Getting Serious about Democracy
covering burma and southeast asia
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Getting Serious about Democracy


By Anwar Ibrahim Friday, May 12, 2006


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(Page 6 of 6)

While the role of the US and other international actors is critical, Asean can demonstrate its agenda for addressing economic, social and governance issues through sustained effort on Burma.

 

Q: Do you think China and India are making matters worse by their growing ties and expanding business dealings with Rangoon?

 

A: China and India can play an influential role in Burma.  They can choose to engage the Burmese regime through their business and investment interests.  At the same time, they should address the human rights abuses in their dealings with the government. If not, then I think it will be more difficult for them in the long run and more harmful, overall, for the region.  Ultimately as leading members of the Asian community, they will be judged for their commitment to security, development and justice in the region.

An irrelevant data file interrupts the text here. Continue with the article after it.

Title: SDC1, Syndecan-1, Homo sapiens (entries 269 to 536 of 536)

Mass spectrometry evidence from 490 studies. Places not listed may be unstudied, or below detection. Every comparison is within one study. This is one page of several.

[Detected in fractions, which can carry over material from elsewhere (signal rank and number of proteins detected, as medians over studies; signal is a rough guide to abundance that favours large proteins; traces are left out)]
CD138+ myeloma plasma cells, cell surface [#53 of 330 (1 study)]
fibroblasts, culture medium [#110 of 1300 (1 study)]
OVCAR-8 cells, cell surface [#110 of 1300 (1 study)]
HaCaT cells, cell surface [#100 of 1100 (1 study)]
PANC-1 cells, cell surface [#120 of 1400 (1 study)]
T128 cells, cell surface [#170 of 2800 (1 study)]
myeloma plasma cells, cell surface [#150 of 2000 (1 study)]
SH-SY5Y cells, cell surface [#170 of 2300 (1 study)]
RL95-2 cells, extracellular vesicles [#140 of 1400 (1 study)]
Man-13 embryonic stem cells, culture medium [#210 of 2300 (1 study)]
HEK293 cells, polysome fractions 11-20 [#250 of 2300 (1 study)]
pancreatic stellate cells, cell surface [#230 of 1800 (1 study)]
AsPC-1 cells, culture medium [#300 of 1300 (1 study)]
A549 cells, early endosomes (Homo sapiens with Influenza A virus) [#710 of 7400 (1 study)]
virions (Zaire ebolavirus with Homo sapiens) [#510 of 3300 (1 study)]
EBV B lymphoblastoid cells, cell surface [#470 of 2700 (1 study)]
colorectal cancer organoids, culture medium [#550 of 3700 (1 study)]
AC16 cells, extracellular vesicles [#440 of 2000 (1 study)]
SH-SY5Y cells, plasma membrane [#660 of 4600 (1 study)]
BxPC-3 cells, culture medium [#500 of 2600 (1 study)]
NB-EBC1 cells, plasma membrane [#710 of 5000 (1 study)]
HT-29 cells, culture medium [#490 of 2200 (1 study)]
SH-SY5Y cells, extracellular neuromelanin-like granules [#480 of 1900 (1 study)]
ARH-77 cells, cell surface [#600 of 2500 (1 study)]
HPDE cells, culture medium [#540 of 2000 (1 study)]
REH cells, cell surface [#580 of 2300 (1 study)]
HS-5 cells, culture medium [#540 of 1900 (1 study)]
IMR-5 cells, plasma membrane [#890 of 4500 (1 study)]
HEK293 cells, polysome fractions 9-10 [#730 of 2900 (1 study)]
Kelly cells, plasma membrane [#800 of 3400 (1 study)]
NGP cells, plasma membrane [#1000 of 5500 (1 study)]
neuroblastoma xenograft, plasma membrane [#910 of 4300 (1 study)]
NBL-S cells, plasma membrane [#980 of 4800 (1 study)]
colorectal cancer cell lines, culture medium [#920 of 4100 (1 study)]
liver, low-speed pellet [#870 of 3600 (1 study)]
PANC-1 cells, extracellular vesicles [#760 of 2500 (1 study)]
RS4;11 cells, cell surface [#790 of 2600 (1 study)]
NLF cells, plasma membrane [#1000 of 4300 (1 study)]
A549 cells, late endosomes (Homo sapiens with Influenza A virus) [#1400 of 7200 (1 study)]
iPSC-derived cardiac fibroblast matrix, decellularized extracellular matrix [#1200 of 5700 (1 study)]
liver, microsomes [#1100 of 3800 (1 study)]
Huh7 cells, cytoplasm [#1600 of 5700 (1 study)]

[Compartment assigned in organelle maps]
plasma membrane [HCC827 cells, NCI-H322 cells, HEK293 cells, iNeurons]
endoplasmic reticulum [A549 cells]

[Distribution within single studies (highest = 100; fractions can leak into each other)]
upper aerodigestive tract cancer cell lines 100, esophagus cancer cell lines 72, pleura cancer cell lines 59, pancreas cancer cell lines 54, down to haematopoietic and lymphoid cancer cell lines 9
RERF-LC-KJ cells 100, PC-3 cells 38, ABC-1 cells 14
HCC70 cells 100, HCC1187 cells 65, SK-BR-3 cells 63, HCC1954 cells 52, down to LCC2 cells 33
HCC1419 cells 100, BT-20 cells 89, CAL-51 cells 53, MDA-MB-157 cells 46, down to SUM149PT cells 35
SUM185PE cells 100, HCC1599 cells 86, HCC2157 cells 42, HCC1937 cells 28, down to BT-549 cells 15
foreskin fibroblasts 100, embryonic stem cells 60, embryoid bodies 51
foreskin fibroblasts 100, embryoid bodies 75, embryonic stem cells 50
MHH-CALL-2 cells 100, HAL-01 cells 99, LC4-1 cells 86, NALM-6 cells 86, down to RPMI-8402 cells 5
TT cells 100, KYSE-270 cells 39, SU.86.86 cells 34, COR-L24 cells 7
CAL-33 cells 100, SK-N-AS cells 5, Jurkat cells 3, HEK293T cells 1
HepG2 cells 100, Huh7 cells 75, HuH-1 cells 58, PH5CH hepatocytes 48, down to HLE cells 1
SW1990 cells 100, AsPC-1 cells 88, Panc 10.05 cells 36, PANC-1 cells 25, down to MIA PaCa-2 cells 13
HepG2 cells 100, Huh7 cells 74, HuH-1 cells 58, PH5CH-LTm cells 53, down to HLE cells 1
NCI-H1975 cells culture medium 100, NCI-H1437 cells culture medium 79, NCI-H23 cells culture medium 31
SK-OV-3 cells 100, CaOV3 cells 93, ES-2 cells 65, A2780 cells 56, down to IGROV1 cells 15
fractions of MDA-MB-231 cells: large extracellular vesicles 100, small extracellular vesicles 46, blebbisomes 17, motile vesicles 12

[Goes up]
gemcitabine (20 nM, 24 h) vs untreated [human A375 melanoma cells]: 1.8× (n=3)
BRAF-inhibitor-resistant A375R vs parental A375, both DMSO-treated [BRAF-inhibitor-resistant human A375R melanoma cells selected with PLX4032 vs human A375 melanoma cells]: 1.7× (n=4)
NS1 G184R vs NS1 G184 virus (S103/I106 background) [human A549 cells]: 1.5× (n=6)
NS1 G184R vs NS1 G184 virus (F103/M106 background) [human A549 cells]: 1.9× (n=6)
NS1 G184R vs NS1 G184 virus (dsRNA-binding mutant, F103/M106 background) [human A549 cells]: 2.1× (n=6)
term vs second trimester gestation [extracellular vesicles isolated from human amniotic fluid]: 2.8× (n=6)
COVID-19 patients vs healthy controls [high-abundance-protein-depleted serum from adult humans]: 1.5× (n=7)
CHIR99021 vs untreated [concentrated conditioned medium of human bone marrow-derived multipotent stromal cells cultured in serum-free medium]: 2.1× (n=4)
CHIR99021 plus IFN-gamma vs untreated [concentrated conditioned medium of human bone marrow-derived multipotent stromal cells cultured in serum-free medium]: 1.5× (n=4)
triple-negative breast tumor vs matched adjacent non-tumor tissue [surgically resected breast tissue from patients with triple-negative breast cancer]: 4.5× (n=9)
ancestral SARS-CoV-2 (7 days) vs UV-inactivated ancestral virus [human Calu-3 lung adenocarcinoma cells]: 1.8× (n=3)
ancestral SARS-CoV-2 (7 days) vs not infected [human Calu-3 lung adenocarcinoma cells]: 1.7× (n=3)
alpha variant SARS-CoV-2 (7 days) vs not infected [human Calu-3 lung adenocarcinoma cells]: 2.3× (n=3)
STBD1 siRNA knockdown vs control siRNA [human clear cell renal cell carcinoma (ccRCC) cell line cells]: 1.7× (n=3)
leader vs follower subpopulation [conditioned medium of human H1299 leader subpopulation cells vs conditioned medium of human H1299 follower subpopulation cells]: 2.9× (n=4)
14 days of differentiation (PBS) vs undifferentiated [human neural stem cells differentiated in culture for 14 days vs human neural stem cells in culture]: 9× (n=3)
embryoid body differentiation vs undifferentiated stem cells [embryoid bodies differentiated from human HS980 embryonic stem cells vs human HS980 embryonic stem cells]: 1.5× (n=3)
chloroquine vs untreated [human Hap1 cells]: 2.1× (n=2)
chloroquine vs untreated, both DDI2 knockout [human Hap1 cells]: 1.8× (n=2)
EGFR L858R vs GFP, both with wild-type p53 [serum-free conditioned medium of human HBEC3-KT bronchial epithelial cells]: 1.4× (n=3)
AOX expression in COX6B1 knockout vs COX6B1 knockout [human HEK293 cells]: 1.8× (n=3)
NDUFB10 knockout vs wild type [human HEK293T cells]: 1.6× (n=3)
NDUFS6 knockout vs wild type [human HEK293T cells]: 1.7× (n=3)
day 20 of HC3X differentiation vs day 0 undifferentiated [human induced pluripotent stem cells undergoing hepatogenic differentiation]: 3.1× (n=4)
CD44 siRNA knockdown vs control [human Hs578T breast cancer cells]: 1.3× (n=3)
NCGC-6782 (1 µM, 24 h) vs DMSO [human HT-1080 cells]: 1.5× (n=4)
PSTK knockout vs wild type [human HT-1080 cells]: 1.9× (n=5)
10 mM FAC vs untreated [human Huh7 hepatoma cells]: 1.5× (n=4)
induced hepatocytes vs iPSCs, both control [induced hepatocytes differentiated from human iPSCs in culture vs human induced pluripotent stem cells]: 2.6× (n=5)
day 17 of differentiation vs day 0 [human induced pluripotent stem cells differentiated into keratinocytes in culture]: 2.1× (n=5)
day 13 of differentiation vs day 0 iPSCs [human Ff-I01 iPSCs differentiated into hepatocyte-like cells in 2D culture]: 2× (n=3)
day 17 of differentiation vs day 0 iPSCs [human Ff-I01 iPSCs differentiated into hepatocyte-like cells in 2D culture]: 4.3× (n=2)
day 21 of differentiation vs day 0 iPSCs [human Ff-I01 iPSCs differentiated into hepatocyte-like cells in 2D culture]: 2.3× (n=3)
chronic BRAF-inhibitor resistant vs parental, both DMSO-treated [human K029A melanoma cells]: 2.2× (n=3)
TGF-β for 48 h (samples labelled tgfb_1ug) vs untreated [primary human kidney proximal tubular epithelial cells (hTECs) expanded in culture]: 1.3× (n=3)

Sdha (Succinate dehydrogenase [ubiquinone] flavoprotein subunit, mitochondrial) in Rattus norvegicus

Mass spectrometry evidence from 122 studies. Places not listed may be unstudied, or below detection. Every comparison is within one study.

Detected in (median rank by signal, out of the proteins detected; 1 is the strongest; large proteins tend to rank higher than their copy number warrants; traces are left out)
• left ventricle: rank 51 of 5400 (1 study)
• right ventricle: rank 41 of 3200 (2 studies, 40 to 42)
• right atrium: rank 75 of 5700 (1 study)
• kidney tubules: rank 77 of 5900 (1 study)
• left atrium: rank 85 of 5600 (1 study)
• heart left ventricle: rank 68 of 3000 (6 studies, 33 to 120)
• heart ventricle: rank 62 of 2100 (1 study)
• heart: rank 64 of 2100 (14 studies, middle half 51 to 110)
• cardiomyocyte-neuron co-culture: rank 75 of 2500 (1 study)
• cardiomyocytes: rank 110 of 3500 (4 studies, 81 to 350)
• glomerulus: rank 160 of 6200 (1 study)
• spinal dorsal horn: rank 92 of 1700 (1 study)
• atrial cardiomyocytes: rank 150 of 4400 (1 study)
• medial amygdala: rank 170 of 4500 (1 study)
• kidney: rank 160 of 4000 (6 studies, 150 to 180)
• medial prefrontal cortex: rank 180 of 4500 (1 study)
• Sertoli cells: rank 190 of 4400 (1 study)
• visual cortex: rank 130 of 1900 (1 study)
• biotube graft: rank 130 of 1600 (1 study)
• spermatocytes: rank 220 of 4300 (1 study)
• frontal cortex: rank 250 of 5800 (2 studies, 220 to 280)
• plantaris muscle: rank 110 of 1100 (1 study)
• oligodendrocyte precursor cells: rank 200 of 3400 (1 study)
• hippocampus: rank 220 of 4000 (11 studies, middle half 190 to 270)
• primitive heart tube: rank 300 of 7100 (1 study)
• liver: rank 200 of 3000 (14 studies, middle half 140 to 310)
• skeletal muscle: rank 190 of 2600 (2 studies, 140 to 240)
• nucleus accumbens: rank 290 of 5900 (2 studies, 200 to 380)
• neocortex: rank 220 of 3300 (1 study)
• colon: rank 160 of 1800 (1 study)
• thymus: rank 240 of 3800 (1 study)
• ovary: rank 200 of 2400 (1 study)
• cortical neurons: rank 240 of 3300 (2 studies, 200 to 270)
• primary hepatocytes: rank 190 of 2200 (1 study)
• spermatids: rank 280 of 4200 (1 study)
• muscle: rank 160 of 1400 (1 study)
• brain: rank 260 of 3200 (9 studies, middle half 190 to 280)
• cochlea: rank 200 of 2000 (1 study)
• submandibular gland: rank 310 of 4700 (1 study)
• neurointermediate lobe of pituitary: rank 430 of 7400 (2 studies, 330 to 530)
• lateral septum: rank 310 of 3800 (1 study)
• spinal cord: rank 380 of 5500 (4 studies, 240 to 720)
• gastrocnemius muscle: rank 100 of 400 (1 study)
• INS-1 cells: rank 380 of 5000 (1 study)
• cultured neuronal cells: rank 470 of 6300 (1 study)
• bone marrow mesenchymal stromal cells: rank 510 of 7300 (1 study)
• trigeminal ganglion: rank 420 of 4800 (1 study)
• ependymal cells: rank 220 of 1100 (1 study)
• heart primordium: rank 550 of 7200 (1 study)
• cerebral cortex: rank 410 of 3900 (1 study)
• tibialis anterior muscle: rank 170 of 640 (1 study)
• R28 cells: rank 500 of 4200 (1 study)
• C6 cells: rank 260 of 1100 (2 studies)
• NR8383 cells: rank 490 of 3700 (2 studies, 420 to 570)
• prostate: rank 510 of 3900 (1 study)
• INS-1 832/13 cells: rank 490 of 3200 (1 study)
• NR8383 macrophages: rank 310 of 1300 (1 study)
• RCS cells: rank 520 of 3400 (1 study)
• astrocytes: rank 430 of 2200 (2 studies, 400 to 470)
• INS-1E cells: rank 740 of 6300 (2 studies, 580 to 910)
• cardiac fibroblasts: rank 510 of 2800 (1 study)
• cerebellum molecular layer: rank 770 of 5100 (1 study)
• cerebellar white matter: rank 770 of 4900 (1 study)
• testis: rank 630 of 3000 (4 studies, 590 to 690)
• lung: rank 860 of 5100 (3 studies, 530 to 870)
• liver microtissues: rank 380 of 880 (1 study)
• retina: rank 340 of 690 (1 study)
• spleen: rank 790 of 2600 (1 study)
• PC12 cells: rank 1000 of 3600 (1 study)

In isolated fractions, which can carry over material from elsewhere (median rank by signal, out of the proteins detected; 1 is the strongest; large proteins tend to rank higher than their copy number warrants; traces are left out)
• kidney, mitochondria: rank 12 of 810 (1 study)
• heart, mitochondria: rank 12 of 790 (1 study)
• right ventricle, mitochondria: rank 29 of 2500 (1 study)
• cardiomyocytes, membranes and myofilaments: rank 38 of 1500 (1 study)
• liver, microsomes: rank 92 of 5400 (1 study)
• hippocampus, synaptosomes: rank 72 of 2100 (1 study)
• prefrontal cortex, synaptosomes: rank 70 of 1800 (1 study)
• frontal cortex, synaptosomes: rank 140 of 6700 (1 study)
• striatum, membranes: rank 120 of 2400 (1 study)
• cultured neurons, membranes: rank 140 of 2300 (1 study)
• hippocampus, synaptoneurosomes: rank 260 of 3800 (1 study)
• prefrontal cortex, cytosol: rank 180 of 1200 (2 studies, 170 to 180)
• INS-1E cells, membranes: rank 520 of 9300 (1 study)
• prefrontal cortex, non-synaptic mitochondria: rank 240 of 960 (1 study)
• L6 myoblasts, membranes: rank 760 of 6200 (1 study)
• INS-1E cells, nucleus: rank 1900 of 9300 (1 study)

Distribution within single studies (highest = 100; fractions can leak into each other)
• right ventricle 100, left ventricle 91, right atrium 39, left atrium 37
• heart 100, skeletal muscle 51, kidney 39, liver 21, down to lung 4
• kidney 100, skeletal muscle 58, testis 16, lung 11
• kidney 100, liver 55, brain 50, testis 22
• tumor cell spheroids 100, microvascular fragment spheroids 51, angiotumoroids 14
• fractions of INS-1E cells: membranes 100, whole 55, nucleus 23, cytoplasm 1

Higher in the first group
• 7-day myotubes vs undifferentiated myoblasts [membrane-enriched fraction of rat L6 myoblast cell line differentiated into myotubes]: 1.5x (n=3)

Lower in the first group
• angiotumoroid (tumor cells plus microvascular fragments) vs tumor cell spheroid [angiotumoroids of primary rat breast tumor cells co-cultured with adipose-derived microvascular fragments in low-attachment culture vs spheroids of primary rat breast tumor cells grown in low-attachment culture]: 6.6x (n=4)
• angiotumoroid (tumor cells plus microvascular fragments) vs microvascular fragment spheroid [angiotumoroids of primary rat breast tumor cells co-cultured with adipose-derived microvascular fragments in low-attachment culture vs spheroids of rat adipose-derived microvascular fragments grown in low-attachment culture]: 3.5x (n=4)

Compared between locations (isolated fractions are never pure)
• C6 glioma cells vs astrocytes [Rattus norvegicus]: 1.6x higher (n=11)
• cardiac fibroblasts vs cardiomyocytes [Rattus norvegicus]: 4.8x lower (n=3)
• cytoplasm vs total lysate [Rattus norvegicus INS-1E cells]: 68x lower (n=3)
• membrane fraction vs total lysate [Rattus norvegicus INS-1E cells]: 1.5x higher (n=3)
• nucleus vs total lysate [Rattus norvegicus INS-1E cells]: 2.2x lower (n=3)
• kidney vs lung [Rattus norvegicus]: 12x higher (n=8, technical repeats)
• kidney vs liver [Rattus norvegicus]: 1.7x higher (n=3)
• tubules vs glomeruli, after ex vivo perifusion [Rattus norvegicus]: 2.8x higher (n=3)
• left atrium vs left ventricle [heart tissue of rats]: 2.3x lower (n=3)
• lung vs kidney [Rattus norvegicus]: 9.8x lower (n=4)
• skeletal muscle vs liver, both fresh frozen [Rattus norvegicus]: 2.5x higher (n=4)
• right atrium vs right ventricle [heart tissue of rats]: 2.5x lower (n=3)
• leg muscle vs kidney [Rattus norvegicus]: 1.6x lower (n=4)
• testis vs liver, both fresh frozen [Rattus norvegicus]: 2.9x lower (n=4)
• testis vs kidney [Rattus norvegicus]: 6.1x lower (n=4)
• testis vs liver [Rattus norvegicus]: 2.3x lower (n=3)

Q: Do you think the UN Security Council’s consideration of Burma will do any good in light of the failure of other UN initiatives, including Razali’s [Razali Ismail, former UN special envoy to Burma] mission?

 

A: It is critical that the UN and the Security Council continue to monitor the situation in Burma.  Razali’s mission failed in part due to the inaction of Asean and also his lack of credibility stemming from personal business interests that he has within Burma.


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